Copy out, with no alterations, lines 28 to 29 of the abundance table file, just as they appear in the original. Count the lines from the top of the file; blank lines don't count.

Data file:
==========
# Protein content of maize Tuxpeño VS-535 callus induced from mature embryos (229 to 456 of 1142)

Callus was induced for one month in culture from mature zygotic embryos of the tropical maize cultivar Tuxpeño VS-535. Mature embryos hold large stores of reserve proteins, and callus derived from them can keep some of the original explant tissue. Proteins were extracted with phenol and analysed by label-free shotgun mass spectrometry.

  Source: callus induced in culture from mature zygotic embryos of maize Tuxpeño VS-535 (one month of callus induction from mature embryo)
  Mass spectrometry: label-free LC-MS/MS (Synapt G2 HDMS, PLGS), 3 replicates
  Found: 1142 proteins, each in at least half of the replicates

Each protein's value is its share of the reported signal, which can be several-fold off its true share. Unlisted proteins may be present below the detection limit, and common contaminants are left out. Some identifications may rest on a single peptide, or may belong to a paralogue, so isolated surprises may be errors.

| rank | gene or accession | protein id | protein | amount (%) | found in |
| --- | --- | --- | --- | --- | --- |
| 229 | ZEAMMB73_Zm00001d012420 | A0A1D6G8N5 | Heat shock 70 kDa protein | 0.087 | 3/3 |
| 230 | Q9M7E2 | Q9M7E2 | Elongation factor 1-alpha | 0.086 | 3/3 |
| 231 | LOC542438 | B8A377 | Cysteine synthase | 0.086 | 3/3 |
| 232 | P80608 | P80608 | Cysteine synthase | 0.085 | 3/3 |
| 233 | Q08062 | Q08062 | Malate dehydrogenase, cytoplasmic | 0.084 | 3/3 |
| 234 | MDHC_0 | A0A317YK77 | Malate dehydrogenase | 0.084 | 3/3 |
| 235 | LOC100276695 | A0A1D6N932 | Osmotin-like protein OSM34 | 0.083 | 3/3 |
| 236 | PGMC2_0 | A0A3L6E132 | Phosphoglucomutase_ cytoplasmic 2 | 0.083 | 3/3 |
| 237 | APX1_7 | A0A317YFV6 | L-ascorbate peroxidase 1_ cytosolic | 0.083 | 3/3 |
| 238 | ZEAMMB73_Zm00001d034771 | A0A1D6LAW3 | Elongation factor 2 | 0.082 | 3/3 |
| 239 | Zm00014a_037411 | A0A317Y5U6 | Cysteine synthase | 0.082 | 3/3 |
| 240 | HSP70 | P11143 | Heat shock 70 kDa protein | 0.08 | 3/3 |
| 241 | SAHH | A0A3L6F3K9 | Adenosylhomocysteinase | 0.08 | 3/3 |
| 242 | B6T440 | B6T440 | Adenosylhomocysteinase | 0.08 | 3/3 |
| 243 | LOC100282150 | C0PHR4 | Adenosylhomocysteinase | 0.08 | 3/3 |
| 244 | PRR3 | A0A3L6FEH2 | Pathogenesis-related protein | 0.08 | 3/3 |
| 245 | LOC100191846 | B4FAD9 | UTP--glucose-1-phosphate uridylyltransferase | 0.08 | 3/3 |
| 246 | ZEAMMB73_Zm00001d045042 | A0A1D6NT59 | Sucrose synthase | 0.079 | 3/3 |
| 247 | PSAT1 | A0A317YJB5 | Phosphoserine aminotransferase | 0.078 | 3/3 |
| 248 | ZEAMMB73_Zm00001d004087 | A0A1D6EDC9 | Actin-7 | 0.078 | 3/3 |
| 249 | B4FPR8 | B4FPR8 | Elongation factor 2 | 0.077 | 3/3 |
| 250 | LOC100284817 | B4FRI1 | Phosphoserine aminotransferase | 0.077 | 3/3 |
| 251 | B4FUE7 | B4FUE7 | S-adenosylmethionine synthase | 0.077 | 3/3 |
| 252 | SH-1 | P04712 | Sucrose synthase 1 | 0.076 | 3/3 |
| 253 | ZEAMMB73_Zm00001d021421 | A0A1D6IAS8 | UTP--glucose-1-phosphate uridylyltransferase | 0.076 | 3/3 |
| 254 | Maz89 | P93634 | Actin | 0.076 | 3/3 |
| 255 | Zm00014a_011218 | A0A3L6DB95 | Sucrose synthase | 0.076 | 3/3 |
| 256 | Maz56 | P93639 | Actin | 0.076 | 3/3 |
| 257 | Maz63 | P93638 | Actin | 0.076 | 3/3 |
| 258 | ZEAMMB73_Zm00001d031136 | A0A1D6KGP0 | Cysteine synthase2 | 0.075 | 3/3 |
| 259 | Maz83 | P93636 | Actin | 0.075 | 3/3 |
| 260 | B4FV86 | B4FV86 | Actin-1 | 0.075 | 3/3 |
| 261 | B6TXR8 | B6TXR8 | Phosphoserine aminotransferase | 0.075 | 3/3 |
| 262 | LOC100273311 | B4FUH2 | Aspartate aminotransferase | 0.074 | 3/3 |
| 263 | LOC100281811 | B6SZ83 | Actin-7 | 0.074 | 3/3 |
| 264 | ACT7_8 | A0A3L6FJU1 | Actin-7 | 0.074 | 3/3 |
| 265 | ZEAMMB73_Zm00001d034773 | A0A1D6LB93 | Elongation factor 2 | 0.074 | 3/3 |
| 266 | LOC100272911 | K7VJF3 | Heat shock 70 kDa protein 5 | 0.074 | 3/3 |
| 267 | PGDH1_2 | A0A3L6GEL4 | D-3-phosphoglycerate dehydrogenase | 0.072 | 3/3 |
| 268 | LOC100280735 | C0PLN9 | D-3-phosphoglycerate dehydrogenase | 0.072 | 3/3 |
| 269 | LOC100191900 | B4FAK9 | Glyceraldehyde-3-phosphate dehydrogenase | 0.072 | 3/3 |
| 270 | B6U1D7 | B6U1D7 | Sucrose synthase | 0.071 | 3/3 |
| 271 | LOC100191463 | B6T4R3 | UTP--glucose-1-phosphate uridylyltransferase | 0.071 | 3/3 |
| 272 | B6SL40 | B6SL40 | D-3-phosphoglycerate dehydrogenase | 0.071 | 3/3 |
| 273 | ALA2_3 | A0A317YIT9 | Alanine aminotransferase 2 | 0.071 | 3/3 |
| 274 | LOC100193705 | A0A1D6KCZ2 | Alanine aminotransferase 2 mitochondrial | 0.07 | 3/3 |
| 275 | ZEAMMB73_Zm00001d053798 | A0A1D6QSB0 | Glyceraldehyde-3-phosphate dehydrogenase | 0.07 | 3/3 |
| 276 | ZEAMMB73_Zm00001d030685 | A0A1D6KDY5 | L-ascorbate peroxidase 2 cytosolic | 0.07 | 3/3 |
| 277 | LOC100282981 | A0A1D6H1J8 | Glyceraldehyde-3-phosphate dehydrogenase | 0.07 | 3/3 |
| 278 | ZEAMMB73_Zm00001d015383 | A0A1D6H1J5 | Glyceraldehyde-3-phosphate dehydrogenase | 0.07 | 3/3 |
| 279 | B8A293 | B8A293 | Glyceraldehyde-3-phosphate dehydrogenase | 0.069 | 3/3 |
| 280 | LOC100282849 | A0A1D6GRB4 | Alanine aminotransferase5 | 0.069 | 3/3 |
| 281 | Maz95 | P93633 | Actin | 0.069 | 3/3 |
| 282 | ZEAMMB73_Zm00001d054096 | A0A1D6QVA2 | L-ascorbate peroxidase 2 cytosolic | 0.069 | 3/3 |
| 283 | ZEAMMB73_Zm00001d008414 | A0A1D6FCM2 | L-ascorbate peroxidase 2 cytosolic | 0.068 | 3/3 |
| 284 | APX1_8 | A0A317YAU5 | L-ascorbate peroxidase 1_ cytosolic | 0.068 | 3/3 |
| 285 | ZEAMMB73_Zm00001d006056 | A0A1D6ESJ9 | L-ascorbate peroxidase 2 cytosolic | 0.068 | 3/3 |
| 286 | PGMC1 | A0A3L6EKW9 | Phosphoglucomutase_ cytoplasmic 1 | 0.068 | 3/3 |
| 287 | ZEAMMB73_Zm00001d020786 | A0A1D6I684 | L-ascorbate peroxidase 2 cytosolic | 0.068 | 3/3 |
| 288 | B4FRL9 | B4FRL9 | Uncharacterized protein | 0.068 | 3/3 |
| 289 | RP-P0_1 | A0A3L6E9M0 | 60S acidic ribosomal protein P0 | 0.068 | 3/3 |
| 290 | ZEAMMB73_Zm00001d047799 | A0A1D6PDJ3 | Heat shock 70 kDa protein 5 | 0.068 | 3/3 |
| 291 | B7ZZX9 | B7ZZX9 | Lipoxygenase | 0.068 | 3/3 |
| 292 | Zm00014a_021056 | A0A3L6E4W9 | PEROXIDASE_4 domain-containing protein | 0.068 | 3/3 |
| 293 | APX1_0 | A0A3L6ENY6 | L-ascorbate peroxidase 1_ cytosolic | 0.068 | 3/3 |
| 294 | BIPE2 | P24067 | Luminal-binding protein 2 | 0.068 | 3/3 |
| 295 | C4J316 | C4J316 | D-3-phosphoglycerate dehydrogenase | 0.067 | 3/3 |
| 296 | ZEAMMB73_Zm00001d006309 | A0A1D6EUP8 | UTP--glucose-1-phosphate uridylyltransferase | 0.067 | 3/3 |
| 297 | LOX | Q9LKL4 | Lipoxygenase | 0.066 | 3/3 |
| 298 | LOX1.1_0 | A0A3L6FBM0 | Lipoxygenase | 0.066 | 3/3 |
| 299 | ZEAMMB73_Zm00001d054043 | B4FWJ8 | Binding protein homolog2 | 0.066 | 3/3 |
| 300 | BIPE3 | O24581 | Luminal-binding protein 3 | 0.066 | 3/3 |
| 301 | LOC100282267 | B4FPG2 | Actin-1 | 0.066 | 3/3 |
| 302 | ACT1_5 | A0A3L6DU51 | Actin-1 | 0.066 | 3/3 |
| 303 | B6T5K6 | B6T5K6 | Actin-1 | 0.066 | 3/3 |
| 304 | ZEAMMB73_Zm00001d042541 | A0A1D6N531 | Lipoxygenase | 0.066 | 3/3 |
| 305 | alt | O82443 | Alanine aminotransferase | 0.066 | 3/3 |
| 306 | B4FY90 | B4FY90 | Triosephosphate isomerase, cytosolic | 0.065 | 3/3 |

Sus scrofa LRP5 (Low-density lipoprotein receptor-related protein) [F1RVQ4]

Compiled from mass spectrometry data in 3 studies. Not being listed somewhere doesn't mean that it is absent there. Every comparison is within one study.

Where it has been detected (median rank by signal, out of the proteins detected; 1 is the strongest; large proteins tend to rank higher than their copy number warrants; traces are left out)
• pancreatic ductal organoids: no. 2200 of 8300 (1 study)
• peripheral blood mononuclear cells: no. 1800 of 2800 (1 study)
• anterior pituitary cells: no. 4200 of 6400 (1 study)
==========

| 248 | ZEAMMB73_Zm00001d004087 | A0A1D6EDC9 | Actin-7 | 0.078 | 3/3 |
| 249 | B4FPR8 | B4FPR8 | Elongation factor 2 | 0.077 | 3/3 |